Why we took this approach
There is a clear incentive for organisations who are the victim of data theft and extortion to downplay the severity of a breach, as we explored in a recent article. Organisations have been known to claim the data stolen is outdated, particularly where data theft alone has occurred (without ransomware deployment) – making the attack significantly less visible, and therefore easier to brush under the carpet.
While this approach goes some way to bridge the gap between official and unreported statistics, gaps still exist. One of the primary limitations is that the available data is only based on what ransomware groups are reporting. Therefore, there is a potential gap where victims settle the issue before it hits the public eye (and therefore the breach is never reported, in official channels or otherwise).
While we do consider attempts to track further data points, such as the crypto payments made to the wallets of ransomware actors (i.e Chainanalysis) in our analysis, we acknowledge that there are simply too many wallets to track, too many operators, and too many currencies to build a complete picture in this manner. However, this method of analysis nonetheless presents a useful ballpark estimation.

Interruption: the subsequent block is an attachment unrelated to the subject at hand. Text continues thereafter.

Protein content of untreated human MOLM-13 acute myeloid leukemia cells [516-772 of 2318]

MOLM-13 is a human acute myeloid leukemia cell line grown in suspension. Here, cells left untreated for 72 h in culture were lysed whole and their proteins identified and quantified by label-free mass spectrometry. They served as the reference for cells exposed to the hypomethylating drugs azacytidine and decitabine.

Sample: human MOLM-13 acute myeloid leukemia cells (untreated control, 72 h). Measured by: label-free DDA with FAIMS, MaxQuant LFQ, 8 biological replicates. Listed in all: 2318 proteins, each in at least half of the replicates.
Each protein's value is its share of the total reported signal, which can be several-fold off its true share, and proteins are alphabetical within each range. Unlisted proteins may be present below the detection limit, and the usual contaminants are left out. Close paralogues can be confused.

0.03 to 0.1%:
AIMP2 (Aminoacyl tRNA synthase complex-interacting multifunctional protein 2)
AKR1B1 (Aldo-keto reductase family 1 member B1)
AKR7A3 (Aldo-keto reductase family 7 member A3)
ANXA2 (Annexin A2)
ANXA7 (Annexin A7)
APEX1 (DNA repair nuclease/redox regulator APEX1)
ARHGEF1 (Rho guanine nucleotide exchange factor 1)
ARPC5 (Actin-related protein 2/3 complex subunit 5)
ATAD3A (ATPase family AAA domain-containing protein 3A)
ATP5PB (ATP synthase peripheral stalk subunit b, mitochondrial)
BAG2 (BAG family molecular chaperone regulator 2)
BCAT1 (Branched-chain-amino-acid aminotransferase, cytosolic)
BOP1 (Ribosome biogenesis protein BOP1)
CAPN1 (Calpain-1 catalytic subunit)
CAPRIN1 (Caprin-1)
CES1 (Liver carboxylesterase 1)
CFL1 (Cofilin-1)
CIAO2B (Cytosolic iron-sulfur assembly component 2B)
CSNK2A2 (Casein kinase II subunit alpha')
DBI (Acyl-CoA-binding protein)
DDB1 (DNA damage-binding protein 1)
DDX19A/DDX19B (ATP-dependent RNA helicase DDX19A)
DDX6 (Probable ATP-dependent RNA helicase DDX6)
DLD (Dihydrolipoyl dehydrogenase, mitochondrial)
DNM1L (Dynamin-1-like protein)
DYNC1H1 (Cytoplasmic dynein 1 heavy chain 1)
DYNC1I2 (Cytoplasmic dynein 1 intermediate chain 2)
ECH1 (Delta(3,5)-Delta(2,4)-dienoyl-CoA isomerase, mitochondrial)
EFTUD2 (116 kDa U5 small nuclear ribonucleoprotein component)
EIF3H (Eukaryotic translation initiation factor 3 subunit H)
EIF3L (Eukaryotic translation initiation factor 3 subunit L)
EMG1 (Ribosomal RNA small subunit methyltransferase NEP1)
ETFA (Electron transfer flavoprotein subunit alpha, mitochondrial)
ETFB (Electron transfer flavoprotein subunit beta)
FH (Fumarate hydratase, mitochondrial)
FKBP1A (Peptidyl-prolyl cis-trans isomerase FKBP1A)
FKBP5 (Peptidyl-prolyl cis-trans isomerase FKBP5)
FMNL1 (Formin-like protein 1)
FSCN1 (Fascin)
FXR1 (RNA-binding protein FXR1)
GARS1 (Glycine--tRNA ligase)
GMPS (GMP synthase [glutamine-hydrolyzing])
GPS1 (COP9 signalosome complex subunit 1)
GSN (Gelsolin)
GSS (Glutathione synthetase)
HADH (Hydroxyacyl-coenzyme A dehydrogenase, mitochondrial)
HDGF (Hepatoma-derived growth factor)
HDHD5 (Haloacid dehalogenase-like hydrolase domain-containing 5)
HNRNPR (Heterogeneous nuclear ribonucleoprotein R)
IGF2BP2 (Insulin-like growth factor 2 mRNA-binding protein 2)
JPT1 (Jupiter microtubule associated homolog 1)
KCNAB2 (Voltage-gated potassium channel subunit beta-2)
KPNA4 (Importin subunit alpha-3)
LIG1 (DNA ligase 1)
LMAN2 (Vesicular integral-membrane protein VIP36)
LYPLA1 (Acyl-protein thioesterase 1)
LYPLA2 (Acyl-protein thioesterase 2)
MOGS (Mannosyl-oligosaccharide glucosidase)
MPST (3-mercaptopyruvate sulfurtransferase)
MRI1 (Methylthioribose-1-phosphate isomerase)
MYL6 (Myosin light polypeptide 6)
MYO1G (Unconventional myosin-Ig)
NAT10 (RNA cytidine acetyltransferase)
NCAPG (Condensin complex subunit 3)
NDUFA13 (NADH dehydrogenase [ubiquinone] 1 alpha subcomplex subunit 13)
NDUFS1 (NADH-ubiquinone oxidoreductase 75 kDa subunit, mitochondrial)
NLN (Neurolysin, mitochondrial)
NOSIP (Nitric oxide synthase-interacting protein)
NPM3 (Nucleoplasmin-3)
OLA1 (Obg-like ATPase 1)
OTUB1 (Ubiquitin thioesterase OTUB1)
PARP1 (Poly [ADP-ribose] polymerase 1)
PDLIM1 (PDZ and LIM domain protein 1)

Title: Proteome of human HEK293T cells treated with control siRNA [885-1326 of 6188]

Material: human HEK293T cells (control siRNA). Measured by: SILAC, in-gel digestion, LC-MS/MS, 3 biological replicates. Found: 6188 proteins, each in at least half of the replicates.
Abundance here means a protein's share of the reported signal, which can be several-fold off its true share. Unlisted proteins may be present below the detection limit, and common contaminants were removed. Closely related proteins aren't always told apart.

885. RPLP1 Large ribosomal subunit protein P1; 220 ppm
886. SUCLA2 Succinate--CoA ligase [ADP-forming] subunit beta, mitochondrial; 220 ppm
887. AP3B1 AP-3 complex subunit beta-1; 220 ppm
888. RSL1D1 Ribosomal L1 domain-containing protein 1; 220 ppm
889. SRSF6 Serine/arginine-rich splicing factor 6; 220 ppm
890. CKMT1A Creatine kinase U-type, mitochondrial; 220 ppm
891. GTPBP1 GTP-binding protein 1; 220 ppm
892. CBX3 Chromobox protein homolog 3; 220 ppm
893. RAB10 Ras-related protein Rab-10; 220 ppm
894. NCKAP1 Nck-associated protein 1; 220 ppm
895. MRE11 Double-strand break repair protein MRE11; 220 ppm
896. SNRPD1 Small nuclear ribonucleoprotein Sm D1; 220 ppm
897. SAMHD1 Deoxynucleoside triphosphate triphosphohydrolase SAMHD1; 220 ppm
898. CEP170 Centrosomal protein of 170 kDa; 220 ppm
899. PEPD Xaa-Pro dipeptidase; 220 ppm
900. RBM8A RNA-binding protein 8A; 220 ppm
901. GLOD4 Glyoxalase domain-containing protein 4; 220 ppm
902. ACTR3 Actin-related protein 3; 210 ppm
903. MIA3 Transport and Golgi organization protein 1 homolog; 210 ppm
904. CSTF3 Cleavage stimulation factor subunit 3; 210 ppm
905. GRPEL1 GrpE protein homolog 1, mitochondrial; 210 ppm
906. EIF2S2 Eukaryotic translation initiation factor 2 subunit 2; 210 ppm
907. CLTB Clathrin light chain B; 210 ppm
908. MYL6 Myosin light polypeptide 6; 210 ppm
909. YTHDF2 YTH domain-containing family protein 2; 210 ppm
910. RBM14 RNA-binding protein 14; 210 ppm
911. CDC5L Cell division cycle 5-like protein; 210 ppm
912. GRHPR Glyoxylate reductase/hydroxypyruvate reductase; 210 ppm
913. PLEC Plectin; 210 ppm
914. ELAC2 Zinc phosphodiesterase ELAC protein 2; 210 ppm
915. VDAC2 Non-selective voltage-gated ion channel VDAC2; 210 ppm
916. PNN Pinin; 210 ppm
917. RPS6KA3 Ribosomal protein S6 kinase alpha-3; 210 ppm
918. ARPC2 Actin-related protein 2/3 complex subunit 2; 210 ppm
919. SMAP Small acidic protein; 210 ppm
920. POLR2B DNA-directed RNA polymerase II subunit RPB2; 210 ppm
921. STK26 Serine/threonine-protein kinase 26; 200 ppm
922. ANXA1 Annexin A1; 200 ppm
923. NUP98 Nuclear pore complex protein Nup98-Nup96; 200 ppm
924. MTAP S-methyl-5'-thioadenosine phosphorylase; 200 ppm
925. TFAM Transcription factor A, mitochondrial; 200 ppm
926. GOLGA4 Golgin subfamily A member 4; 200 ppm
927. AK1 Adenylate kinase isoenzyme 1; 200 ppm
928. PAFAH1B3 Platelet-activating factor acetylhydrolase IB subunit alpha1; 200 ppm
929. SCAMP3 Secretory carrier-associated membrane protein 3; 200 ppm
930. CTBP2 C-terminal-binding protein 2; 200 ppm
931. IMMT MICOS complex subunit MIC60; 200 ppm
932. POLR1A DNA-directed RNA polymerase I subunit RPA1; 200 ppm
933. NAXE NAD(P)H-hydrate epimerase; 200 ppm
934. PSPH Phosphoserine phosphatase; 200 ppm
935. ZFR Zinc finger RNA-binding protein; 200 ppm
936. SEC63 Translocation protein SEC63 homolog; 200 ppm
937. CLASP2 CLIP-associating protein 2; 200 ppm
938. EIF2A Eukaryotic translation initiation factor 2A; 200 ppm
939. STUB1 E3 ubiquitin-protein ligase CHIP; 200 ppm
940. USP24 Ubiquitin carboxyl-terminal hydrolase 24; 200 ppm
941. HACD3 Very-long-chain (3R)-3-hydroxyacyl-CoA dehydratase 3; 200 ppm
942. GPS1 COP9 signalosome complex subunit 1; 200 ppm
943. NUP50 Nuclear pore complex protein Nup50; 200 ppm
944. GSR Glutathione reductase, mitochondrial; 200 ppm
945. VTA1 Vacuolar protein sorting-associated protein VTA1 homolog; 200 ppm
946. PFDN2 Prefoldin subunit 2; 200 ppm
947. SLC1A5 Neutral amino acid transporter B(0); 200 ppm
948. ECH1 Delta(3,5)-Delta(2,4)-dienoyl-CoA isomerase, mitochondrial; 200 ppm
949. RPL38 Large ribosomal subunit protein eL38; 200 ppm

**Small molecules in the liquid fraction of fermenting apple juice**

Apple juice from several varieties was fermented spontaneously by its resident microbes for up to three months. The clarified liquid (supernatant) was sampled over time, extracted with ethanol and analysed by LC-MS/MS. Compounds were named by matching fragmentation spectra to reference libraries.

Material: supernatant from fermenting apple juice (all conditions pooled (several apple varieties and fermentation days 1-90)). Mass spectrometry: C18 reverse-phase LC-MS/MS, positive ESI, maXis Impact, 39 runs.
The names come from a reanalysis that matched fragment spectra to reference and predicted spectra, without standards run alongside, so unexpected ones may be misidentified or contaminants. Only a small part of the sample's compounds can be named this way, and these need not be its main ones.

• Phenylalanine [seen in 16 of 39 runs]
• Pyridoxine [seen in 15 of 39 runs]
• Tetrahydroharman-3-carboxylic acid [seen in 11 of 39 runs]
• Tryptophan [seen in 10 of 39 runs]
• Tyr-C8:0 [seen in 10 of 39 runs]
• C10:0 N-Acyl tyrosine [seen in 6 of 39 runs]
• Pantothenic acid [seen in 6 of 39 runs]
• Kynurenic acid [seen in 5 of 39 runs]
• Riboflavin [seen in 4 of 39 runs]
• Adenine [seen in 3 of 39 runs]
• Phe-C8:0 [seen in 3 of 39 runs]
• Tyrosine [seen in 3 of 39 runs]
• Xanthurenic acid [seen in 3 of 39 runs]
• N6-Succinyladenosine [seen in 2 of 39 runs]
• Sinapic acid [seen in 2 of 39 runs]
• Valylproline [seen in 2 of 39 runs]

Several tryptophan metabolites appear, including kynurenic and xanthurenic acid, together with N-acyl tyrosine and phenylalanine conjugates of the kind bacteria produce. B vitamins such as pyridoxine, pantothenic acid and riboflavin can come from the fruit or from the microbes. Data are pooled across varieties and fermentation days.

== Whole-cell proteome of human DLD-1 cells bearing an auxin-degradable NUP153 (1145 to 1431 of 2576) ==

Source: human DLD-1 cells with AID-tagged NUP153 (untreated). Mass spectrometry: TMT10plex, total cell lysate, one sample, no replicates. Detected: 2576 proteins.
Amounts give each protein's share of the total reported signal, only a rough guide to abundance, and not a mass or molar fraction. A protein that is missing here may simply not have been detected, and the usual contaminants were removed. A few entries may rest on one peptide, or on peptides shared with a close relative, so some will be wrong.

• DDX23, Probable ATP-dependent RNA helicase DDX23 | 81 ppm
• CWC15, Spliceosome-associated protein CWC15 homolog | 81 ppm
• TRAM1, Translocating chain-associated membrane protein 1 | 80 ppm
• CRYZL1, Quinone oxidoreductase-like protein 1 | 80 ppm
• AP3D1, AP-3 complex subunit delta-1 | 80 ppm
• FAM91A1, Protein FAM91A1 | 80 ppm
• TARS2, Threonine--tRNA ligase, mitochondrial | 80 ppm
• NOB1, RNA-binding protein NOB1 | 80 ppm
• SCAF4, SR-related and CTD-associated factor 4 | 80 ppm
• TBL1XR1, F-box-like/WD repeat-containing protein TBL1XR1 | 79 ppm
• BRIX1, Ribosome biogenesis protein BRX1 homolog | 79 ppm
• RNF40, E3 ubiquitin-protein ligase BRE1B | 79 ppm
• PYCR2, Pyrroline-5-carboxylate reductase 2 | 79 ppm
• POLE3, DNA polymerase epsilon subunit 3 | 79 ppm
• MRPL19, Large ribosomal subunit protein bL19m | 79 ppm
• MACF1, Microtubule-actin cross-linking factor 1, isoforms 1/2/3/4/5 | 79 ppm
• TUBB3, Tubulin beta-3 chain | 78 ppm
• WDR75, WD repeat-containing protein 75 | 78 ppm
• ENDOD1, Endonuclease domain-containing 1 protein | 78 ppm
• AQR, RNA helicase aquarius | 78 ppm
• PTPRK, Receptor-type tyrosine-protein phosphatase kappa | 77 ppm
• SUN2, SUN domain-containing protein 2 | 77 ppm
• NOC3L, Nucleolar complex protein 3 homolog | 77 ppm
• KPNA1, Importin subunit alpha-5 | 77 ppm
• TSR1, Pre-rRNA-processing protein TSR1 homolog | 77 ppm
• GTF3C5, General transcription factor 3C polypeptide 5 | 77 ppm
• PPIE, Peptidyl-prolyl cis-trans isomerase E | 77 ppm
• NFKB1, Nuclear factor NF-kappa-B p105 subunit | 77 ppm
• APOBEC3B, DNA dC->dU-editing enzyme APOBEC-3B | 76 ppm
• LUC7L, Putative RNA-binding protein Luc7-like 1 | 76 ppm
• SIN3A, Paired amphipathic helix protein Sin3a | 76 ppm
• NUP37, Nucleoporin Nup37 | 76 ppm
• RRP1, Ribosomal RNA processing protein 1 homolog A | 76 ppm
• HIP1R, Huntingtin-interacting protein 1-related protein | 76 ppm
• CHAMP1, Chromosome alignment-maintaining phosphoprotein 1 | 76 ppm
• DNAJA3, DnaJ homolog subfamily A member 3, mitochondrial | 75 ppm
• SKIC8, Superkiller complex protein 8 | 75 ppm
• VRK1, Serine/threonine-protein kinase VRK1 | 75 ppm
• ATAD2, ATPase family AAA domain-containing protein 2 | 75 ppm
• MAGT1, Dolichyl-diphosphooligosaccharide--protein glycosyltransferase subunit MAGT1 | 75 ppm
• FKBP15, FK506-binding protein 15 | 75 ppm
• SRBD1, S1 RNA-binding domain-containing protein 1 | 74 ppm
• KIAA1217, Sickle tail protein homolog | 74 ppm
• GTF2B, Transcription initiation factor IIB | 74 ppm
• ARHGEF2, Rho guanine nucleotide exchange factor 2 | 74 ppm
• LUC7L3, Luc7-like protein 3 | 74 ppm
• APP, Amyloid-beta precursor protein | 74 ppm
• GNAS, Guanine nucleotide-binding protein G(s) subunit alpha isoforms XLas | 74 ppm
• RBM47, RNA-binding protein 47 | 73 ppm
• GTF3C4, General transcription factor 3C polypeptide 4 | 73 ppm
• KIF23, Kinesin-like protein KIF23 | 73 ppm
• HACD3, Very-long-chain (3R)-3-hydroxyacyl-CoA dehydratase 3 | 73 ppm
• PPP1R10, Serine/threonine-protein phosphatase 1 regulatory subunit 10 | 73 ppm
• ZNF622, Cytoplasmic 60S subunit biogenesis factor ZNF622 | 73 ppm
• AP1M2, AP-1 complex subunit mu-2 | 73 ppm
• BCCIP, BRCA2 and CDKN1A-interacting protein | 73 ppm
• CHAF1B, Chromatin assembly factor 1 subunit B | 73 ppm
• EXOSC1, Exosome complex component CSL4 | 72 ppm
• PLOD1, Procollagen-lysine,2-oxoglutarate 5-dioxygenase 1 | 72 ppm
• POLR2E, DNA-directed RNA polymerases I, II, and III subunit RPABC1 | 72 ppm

Further, ransomware attacks are not necessarily perpetrated by a single organisation. Initial Access Brokers (IABs) provide a specialised service, gaining access to an organisation’s network and selling this access to the highest bidding ransomware group. Therefore, while particular ransomware groups may appear to prefer to target particular sectors or company sizes, or to have more success in a certain area, IABs may be equally as influential in dictating the trend of which organisations are targeted.
Despite these limitations, we believe a great deal of insight can be gathered from the data (lest perfect be the enemy of progress). We are continually looking to ways to improve the reach and accuracy of our data set by drawing on different information sources, and our analysis will evolve over time as a result.